Tuesday, April 19, 2022

Orientalism by Edward W. Said


The Goalie's Anxiety at the Penalty Kick by Peter Handke


Strange unsettling sort of boring story of a construction worker who used to be a soccer goalie and gets fired and murders a woman. Rest of narrative follows his unraveling sanity - I guess - as language and time become unreal to him and he waits to be apprehended. Sort of remember seeing a film version of it in college.

The World As I Found It by Bruce Duffy


An amazing experience of a novel, about the imagined life of Ludwig Wittgenstein, Bertrand Russell, and G.E. Moore. Duffy's writing seems almost out of another time, recalling Henry James, and even some of the Victorians. It's a dense, moving, obsessive book

The piano wire was humming, and ever so faintly he was trembling, thinking what a thing it was to dread one's own self -- and to see the self as enemy or other, not as companion, guide, sanctuary. (p. 31)

letter from his father:  No doubt you think your work is an obligation, if one patently self-proclaimed. But if you truly had such a vocation, I am convinced, the world already would have found you. This has not been the case, as is evinced by your own telling lack of convictions; or perhaps by a fear that, beneath it all, you may only be ordinary. (You are not, and will never be, ordinary.) (62)

fully nine-tenths of the world's business was pointless lunacy in the cause of general employment (83)

What is mind? - sniff - no matter. What is matter? - sniff - never mind. (84)

More than life separates the dead from the living, and more than logic separates this world from the next: with logic, there is illogic, too. (121)

Grief (121)

... as his mind, like a dog sled, pulled him along, still thinking... (148)

This is not how things are, and yet we can say how things are not. (148)

(p. 306-307

Monday, March 21, 2022

The Catherine Wheel by Jean Staffod


The prose in this extraordinary dense novel is difficult to pluck from: it is one long glorious knotty vivid piece.

No longer than it took the Catherine wheel to spin itself to nothing and leave the summer sky to the stars did it take her to see that he could not, could never see her. [82]

... these vivacious creatures, brimming with gossip and personal style, loving to quote from Dr. Johnson's dictionary, perpetually happy because their work was finished and all the demands upon them had been withdrawn and they were married to their houses and their habits and their infirmities...[164]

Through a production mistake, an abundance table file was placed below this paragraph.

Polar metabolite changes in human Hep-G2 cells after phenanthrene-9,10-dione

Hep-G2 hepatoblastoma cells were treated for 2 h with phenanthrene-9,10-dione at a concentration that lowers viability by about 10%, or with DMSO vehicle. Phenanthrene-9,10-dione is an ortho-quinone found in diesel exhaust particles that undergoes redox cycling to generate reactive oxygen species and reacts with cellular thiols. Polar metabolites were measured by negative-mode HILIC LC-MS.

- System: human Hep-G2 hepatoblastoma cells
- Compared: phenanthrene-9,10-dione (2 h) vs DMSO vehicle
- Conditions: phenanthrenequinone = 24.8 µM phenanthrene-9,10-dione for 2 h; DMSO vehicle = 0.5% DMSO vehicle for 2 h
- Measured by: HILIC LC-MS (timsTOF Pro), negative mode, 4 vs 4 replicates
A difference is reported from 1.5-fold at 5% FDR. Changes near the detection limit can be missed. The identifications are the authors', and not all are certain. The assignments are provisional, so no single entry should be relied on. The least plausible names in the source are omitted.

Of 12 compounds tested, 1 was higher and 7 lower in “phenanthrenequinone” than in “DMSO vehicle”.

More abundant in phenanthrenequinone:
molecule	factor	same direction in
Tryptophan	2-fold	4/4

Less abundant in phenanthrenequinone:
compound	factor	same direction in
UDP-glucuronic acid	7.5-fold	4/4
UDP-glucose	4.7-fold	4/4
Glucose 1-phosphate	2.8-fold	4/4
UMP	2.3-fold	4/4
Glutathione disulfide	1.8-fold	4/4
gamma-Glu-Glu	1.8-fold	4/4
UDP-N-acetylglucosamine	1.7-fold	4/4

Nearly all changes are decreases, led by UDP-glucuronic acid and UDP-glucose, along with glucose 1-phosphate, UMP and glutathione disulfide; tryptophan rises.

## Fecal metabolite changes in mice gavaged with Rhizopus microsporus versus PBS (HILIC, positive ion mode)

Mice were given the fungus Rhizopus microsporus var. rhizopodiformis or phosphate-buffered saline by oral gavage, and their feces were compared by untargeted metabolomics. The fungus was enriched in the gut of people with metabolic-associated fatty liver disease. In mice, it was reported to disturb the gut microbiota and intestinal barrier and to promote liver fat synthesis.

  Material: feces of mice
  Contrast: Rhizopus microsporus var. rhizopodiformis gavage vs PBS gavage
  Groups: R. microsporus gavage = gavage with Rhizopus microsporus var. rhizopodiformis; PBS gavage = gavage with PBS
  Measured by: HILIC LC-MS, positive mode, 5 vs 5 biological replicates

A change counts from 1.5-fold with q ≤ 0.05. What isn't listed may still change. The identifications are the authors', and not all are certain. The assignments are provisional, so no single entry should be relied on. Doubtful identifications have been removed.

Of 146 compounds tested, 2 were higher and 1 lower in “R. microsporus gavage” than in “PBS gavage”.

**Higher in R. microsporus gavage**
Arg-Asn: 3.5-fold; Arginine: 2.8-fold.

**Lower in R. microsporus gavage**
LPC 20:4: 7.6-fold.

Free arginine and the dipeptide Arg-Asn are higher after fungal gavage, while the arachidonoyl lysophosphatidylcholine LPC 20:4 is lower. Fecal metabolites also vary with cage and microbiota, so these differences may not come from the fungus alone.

.... she was cast into a shadow by their conflagration, for they were so very young! And their hearts were very simple, and their minds were so clear and shallow, their ambitions so modest and direct that she was certain they would never come to grief. Theirs, in the end, was the supreme talent: they had the talent for happiness and it radiated from them even in their perpetration of these addled, adolescent idiocies; it was their one depth and it amazed her for they had had neither the help of heredity or environment to bring about its cultivation. [263-264]

The Small Back Room by Nigel Balchin


A Handful of Dust by Evelyn Waugh


Can't believe I had never read this. Marvelous. Driven to it by its echoes in the Thomas McGuane short story "Fugitives."

Waugh seamless goes from satire to comedy to tragedy, almost in the same sentence sometimes.

Ending more tragic, black humor.

Monday, March 14, 2022

The Complete Stories by Evelyn Waugh


This, from Hollywood satire "Excursion To Reality," I found strangely prescient, from 1932.

Wednesday, February 23, 2022

The Little Drummer Girl by John Le Carre


Mind numbingly long and complicated acting-within-acting-within-terror-cells. May or may not finish it. Awesome early 1970s Greece slutty hippies, which is something.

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